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Archives for the ‘Woodland Farm’ Category
So what’s the best set of clubs to use when playing Golden Tee 2009’s Woodland Farm? Well, I got feedback from 25 pros on their choices, and here’s what I found!
The most votes went to the new Big Bertha set available in 2009. Players like the combination of the 310-yard driver and the loft that the woods offer, and the driver is one of the few low-loft clubs that can be worked through the covered bridge on hole 4!
Coming in second is the old hybrids, still a favorite among amateurs and pros on any course.
The low-loft clubs (310 driver) and 2007 hybrid set (0 Hybrid) also offer a club making it easier for hole #4, and some players like how it’s easier to work these lower-lofted clubs on some of the driveable par 4s. Oh, and the D2 balls are the most popular choice, followed closely by the Gamers, and then the Freaks!
Here’s what the players are saying early on about Golden Tee’s new 2009 course Woodland Farm!
AMJ — GT Par is -28.
Jeff S — Trees and elevation changes galore!! Some tight greens too. If you hit a cow, yes…it does MOO.
AMJ — Played the old birds the first round and the low loft clubs the second round. Both can work, but I’ll be sticking with the low lofts for now (I have rekindled a relationship with the 4W). Honestly I don’t remember a ton about his course. I think my main impression was, “that’s a fun course,” but nothing jumps out at me. Just looking at my two rounds combined. GT Par is at least -26, but I’m sure there was a hole or two that I messed up both rounds, so it’s at least -27, probably -28.
I have made it through the bridge witha 2 hybrid twice…might not work from other tee boxes though.
Nothing fancy on hole 1 — just get out at least to the top of the hill and try to line up the wind with the pin as best you can!
There’s no point in trying to clear the lake here — just punch it down the fairway. Be careful on your approach shot with the sandy moat in front — a low-lofted club may get stuck in there, so make sure you fly the green and stick it!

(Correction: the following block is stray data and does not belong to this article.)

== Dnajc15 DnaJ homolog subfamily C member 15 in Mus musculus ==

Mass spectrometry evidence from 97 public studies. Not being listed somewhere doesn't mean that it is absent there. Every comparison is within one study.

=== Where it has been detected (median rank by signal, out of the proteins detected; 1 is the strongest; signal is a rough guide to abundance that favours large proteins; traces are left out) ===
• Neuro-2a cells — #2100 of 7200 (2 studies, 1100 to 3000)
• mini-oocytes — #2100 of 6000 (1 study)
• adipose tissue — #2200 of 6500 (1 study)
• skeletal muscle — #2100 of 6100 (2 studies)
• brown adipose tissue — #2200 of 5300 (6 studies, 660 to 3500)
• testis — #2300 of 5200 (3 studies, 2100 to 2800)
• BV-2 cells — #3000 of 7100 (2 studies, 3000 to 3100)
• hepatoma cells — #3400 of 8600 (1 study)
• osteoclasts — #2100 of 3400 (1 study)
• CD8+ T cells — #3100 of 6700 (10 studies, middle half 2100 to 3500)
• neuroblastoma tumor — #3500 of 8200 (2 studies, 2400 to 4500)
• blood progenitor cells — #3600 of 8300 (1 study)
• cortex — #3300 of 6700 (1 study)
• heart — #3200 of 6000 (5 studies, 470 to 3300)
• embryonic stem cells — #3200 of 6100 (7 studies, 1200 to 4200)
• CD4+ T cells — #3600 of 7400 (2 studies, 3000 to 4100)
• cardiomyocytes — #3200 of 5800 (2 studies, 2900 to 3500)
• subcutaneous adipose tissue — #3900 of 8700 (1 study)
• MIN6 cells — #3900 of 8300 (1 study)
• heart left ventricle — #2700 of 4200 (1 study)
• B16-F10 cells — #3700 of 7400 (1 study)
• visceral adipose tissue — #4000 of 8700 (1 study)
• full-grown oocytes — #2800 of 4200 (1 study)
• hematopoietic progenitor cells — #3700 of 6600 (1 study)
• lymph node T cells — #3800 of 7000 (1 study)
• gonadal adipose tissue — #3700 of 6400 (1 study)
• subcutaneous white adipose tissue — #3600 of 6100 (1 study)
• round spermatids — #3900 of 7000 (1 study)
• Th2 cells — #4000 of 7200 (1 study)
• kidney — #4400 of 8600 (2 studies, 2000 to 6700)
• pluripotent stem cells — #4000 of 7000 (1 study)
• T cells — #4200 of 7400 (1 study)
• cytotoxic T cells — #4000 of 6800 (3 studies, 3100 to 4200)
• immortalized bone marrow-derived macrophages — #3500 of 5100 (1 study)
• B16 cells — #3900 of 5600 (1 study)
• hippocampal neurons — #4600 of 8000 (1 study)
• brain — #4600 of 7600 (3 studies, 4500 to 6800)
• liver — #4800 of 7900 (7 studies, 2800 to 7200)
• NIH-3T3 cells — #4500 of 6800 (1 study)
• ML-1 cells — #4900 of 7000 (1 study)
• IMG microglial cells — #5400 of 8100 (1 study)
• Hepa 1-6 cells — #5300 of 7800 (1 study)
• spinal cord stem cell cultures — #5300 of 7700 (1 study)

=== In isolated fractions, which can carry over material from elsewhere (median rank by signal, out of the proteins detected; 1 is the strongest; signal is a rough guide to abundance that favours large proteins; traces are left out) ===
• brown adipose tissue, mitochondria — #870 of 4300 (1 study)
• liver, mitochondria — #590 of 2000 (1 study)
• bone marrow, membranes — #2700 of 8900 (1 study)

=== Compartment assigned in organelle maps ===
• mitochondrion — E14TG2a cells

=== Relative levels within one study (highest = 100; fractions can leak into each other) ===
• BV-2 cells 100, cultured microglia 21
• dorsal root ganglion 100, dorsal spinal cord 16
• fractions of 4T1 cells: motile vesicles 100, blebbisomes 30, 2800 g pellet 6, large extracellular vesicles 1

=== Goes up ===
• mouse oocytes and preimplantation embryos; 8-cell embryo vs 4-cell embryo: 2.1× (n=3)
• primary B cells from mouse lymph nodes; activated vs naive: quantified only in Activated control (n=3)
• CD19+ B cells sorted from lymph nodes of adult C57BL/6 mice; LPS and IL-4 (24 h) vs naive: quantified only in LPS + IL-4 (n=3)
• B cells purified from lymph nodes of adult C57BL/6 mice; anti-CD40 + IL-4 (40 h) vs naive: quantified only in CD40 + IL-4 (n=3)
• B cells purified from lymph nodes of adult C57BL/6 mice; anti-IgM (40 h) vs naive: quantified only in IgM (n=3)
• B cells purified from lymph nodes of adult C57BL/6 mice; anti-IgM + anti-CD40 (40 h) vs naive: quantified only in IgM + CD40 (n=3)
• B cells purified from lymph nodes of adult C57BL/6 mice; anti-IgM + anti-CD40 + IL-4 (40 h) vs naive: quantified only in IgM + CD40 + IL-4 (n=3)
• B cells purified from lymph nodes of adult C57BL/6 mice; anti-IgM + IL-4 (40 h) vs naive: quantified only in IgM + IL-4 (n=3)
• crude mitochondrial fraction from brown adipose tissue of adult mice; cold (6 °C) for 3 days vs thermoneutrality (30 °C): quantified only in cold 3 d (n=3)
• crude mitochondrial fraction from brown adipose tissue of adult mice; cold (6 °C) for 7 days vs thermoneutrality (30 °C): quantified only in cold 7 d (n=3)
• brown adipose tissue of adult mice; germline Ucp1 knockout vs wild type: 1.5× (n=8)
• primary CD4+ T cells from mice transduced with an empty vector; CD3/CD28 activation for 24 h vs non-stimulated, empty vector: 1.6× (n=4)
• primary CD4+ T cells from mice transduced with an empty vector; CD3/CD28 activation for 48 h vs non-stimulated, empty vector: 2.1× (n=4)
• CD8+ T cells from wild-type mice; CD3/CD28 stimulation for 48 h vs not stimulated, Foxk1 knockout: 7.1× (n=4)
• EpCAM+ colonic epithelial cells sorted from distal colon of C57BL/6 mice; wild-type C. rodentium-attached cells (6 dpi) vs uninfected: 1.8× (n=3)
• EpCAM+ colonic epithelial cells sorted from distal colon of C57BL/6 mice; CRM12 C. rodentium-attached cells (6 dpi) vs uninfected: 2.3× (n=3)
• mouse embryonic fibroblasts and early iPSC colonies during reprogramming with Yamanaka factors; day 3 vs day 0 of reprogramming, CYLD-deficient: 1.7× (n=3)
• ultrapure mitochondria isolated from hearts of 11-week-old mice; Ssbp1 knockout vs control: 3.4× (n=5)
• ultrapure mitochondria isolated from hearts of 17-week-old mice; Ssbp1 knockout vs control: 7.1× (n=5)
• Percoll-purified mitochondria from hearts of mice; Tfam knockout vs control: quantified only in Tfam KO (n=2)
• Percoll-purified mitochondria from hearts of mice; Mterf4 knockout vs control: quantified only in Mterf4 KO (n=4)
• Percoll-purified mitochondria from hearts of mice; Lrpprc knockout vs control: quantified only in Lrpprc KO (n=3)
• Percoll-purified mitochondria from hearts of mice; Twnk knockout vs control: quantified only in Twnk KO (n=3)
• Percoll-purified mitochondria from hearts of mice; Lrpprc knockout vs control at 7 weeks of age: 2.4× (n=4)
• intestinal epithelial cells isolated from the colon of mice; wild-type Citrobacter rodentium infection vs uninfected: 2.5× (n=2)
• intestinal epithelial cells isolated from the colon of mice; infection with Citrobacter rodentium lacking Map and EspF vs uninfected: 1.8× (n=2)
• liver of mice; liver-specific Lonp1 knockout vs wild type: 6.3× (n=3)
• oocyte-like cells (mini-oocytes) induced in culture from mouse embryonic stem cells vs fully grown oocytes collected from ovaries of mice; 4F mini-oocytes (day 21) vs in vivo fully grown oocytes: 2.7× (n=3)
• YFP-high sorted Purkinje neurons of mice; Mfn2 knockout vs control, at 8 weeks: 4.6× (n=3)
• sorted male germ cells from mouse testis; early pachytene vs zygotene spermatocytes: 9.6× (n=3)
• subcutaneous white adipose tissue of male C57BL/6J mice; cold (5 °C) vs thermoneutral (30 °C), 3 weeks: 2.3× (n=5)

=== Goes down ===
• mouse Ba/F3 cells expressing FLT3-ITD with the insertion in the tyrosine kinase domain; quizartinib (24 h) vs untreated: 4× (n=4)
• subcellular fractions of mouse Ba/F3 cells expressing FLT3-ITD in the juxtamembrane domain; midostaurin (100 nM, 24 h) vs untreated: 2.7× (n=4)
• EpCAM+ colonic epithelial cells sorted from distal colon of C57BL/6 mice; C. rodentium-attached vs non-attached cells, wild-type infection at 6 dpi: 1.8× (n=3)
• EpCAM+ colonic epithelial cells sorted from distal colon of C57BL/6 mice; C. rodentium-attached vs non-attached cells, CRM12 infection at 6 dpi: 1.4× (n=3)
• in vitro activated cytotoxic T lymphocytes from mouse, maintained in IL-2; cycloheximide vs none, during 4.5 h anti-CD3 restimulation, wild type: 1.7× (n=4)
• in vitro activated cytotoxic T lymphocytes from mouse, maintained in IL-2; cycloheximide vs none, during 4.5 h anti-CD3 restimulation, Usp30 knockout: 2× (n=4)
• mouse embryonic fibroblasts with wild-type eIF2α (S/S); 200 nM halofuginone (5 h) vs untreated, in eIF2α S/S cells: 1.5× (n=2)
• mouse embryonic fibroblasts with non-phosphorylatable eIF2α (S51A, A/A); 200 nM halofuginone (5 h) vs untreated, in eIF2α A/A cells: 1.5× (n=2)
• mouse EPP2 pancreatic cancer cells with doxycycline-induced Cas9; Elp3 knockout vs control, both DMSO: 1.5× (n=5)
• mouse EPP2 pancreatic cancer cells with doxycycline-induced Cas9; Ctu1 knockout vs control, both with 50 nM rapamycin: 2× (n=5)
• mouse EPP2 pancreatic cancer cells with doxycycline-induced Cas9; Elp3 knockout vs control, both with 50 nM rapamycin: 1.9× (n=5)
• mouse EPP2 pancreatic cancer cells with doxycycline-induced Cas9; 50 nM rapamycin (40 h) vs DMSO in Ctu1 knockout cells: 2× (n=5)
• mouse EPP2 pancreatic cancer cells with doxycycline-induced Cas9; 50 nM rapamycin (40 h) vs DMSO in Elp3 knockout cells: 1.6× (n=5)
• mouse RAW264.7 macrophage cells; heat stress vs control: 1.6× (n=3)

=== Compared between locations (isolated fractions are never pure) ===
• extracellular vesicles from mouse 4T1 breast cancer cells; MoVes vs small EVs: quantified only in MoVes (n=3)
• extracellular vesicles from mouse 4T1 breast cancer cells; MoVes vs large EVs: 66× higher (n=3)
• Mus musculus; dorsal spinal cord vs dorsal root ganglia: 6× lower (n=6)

Here’s a tough, long par 3 that can set up over 300 yards! It’s slightly downhill, and you’ll probably have to fly the sand, landing on the green and sticking it by the pin. Make sure you leave yourself a clear putt at the flag because of the oddly shaped green!
Time for some fun! This hole is great. It’ll take some practice, but you should always be trying to punch a driver (or a very low-lofted iron) through the covered bridge onto the green! The tee box is 60-70 yards long, but it’s always in line with the bridge. You’ll have an offset look through the bridge, so it’ll be tougher to be accurate, but that’s part of the fun!
Most of the time you’ll be using your driver with roll to punch it through. Pull the club back 1/4 to 1/2 way, and shoot forward with 50-75% power, depending on how far away you are. If you can get the ball to touch down inside the bridge, it should roll up onto the green! This is definitely a touch shot that will take a lot of practice, but when you get it down, it’s one of the funnest tee shots in the game!
Here is a manageable eagle opportunity on a par 5. You have to get long, but more importantly to the right, off the tee, and many times rotating left and hitting an A1 will be the shot for you to get far out to the right side of the fairway. However, you can also really cut the corner with a successful C3 if conditions are right, then you’ll just have a little iron shot in for eagle! With a good tee box and drive, you can have a clear approach shot into the green in two. If you do have to hit a C3-type shot around the tree, be wary of the sand in front of the green! The loftier club you can use, the better.